Town leaders and others present their ideas for fiscal management to government
© Kevin Higgins photo/TC Media
MONEY TALKS - Mayor Al Hawkins, left, and Director of Finance Barry Griffin represented the Town of Grand Falls-Windsor at last Friday’s pre-budget consultation meeting in Grand Falls-Windsor.
Grand Falls-Windsor Mayor Al Hawkins wasted no time letting Health and Community Services Minister Susan Sullivan know what his municipality was looking for in the upcoming provincial budget.
The first item on the Town of Grand Falls-Windsor’s ‘wish list’ was remediation of the old Abitibi mill site.
Hawkins was one of several people who presented their ideas to Sullivan, who was representing the provincial government on this stop on the 2014 pre-budget consultation tour.
Sullivan, along with Exploits MHA Clayton Foresy, heard nine groups present their wish list of items.
Prior to the presentations, Sullivan offered up the provincial government’s view of the financial situation heading into the 2014-15 budget.
She said the province projected a $450.6-million deficit for 2013-14 at the mid-point of the year, which, despite being the highest deficit since 2004-05, is $113.2-million less than was originally projected when the budget was approved last year.
She said heading into the coming budget government is holding the line on the10-year sustainability plan it rolled out last year, and people can expect to see reviews of Memorial University, College of the North Atlantic, regional health authorities and unfunded pension liabilities in this the second year. She said government expects to have a surplus situation in the third year of the plan.
“One of the goals has to be on pension and post-retirement liabilities, as it represents $5.6 billion, as of March of this year, or 67 per cent of the province’s deficit,” she said. “It’s not program spending, as people would say, or even services provided…67 per cent of our debt as to do with our pension liability.”
She added that 28.6 per cent of the province’s revenue up to the mid-point of the 2013-14 budget came from offshore royalties, with personal income tax coming in at 16.5 per cent and sales tax contributing 13.6 per cent.
“For every $1 change in the price of a barrel of oil it has a $26-million impact on provincial revenue, while a one cent change in the exchange rate affects the revenue by $27 million,” she said. “You can see where the volatility of these can affect where we’re going to be at the end of the year.”
She warned no one should expect to see the province’s coffer return to a surplus with government’s 2014-15 budget.
“Not that it comes to any surprise to anyone when I tell you that for budget 2014 that we . . . will still be facing down significant deficit issues,” she said. “We talked about that for now two years, so I think people are very much aware of that.
“We need to still make crude decisions and wise decisions going forward…but there is going to be some very difficult decisions as well. I can tell you this is never easy.”
Easy or not, Mayor Hawkins pointed out the former Abitibi property sits “dilapidated” in a prime area of Grand Falls-Windsor, and it’s time the province did something about it.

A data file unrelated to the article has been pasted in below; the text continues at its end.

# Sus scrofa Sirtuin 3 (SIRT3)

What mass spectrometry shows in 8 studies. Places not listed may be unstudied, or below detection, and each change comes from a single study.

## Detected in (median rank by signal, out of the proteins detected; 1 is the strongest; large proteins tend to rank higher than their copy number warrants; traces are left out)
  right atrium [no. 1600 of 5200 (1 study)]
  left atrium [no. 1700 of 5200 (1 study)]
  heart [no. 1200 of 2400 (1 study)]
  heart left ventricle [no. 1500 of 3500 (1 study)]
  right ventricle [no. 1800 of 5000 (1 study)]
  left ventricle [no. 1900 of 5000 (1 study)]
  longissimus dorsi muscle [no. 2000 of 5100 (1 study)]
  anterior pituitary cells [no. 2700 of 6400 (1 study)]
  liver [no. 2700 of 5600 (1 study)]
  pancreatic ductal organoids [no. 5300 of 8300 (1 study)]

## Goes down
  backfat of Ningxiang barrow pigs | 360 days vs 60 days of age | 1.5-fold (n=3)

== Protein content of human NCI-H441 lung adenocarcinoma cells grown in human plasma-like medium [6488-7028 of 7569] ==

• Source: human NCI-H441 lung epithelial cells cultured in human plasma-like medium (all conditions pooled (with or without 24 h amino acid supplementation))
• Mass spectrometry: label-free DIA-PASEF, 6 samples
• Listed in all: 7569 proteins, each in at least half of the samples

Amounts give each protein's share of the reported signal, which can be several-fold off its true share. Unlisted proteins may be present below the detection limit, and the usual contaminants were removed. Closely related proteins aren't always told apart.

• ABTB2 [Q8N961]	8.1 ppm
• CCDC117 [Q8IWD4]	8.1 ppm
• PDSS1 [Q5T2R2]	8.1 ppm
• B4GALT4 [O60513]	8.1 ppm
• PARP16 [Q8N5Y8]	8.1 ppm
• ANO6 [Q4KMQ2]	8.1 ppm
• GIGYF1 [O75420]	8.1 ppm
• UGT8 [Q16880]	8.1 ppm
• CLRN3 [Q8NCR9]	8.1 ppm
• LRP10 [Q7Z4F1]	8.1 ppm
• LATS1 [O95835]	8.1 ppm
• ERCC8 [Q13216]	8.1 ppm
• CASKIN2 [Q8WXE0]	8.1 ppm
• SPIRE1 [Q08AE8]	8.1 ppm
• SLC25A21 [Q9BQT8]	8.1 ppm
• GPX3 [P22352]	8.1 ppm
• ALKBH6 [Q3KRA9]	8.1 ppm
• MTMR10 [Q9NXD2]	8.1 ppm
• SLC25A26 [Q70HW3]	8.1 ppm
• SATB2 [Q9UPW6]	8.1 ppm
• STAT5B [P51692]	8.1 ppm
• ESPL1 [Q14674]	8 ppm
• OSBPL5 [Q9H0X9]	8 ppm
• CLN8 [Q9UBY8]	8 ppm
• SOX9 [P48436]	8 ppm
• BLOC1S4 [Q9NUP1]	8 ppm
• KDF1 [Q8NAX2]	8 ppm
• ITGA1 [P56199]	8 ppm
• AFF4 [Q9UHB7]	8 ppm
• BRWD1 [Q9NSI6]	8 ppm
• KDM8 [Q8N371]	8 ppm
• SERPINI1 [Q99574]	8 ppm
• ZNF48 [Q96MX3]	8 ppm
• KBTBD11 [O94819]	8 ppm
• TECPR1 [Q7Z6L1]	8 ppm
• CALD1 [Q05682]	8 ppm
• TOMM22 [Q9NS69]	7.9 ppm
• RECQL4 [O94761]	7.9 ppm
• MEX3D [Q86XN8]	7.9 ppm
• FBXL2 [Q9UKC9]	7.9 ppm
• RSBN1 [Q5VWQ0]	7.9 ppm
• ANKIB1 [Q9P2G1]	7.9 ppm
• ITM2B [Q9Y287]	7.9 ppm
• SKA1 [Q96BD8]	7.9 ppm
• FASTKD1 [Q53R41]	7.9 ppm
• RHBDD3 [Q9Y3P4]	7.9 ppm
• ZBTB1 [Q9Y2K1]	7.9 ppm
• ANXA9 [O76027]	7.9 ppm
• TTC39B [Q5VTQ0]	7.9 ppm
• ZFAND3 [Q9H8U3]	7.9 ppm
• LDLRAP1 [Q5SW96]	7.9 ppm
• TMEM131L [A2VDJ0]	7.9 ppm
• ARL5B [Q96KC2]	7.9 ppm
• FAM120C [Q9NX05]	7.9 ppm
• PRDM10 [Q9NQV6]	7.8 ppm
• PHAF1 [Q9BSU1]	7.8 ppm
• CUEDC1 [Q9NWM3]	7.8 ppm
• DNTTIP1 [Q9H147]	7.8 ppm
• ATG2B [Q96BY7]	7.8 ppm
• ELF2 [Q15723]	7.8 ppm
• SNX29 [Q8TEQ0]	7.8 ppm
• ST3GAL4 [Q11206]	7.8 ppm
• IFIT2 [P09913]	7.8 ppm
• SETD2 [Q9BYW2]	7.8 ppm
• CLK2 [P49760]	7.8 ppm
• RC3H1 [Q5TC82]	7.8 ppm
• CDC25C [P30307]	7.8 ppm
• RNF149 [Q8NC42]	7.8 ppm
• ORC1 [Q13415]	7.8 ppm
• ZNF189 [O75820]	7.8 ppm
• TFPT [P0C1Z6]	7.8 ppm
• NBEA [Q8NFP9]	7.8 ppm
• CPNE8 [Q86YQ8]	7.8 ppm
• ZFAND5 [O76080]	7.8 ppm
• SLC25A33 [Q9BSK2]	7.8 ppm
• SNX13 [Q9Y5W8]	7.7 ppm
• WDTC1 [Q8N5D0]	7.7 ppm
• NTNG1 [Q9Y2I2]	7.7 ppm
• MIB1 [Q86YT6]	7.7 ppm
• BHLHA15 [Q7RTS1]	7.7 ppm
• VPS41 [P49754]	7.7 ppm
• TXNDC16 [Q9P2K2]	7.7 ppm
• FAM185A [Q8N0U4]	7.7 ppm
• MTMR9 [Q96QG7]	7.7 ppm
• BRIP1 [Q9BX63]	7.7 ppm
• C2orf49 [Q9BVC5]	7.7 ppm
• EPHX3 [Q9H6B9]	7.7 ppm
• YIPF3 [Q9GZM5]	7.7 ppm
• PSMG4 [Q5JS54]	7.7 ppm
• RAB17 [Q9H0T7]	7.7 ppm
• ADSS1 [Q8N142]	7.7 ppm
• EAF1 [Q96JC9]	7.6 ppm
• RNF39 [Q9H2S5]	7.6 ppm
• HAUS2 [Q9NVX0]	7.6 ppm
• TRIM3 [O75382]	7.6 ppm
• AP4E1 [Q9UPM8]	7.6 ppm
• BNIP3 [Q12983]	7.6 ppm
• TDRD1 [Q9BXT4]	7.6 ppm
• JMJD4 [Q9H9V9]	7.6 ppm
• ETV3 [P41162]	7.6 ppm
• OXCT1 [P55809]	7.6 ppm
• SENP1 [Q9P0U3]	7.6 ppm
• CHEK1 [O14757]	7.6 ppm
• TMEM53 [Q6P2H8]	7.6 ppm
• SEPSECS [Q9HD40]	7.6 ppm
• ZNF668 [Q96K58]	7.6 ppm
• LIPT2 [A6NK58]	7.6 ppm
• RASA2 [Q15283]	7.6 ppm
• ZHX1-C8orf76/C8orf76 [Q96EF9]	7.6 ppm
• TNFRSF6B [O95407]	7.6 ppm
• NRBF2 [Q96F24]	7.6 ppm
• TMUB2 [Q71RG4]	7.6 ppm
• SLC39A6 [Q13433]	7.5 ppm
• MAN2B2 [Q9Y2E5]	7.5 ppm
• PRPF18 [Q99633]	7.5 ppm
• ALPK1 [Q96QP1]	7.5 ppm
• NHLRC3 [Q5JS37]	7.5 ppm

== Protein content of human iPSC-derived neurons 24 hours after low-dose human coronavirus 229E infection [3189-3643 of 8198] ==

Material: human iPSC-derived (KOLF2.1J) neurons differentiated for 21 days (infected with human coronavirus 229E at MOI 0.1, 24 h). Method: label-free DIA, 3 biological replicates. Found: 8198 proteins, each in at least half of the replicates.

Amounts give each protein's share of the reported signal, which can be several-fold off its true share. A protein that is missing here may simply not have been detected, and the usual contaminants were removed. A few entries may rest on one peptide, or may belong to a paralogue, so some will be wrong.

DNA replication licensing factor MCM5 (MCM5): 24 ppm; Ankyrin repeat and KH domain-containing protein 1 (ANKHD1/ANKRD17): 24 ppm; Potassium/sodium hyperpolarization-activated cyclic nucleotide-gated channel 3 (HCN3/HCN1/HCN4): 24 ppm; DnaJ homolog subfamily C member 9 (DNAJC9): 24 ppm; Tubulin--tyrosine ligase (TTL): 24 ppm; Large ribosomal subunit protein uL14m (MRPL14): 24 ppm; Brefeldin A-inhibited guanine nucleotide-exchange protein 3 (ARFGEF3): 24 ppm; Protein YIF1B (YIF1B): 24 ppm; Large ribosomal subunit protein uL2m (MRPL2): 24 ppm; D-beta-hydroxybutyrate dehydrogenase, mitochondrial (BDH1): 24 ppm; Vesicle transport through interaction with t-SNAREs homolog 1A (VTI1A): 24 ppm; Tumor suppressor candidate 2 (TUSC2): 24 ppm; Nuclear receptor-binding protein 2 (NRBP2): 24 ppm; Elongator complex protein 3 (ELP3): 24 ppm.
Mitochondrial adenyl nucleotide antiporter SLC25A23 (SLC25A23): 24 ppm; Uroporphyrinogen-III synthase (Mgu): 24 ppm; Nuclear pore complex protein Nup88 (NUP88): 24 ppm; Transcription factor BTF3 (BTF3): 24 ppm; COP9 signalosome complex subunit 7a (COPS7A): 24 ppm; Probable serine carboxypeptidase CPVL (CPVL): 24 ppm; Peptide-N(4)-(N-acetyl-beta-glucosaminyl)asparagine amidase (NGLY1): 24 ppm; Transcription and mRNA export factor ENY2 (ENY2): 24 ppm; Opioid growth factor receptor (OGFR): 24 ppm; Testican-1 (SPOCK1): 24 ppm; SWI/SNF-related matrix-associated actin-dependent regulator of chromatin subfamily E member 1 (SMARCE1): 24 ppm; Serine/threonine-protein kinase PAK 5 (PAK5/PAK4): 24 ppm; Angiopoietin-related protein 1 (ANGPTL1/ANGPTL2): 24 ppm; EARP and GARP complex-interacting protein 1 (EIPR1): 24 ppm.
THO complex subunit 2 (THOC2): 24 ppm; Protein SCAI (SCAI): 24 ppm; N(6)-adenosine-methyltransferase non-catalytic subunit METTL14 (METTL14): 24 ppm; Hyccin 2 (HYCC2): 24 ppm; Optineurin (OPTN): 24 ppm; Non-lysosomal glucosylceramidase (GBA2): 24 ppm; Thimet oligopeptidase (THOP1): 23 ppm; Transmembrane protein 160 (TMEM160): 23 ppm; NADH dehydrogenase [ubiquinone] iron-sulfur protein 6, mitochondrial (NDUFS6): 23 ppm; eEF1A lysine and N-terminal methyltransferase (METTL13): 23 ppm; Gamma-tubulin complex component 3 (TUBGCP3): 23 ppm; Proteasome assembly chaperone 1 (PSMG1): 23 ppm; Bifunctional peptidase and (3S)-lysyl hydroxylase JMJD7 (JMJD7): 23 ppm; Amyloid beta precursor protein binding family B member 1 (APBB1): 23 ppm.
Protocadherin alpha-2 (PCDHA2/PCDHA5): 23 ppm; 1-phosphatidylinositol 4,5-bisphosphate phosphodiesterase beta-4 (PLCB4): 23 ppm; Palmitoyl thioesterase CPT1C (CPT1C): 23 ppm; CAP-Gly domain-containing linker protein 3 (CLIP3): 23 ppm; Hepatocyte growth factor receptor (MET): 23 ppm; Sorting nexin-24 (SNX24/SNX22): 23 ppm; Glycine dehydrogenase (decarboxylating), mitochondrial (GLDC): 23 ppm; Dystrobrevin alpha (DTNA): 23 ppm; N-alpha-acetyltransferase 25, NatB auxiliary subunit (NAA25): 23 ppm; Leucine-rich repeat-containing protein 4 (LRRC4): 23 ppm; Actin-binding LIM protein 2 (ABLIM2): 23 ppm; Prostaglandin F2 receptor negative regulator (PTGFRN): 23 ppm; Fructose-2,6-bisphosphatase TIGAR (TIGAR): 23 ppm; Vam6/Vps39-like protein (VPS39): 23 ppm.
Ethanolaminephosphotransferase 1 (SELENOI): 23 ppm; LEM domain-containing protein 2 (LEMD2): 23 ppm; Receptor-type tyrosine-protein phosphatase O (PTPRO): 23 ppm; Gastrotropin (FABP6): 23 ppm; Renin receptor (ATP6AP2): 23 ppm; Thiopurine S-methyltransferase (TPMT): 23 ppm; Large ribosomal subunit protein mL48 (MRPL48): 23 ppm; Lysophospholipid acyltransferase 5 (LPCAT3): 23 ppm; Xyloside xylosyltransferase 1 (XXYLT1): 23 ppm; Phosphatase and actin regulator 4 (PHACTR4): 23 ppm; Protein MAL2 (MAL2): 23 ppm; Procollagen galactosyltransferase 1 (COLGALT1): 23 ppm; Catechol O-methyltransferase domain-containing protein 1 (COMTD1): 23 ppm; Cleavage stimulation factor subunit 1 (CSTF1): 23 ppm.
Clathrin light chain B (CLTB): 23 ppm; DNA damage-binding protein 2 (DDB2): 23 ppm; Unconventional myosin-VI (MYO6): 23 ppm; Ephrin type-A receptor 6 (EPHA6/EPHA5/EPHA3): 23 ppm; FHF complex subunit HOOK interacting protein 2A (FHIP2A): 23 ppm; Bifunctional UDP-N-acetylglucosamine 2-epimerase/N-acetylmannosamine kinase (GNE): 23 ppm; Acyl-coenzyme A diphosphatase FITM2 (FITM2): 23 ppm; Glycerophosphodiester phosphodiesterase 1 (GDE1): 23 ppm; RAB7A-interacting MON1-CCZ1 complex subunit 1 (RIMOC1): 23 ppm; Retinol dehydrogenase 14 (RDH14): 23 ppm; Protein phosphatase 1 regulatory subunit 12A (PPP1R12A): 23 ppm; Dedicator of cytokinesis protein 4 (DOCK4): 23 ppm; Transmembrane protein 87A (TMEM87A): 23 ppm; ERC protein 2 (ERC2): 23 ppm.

“In addition to private sector investment, there are recreational opportunities with this property, so we are requesting that funds be allocated for the removal and site remediation so that we can move forward with plans to develop this property,” he told Minister Sullivan.
However, it was the potential of the identified drivers of economic growth in the sectors of healthcare, life sciences and information technology that dominated most of his presentation.
“We request the government of Newfoundland and Labrador to consider Grand Falls-Windsor as a key delivery centre for electronic health information to support the National Electronic Health Records,” he said. We also request the provincial government actively take a lead role in constructing additional laboratory space at the College of the North Atlantic campus in Grand Falls-Windsor to offer new healthcare programs critical to supporting our long-term provincial health needs. We also request funding to be provided to advance a satellite campus of the School of Nursing for Grand Falls-Windsor.”
Mayor Hawkins added Grand Falls-Windsor has been identified by independent studies to be a top-rated North American data centre site, and he encouraged the government to seriously consider the town as the site to set up a disaster recovery data centre for provincial government information storage and access, and provide support to establish the town as a data centre for national and international companies.
Municipalities Newfoundland and Labrador
Taxation was also on the list of items presented by Municipalities Newfoundland and Labrador (MNL)president Churence Rogers.
He told Minister Sullivan the MNL believes the entire provincial portion of the Harmonized Sales Tax (HST) should be rebated to municipalities, not just the amount associated with large capital projects.
“The federal government rebates their portion of the HST, so should the provincial government,” he said. “This is a matter of fairness; governments should not tax governments.”
MNL is also asking for amendments to legislation to allow municipalities to blend business and realty taxes, with further amendments to permit municipalities to impose an accommodation levy; and to compel all departments, agencies and institutions of the provincial government to comply with municipal permitting and development processes.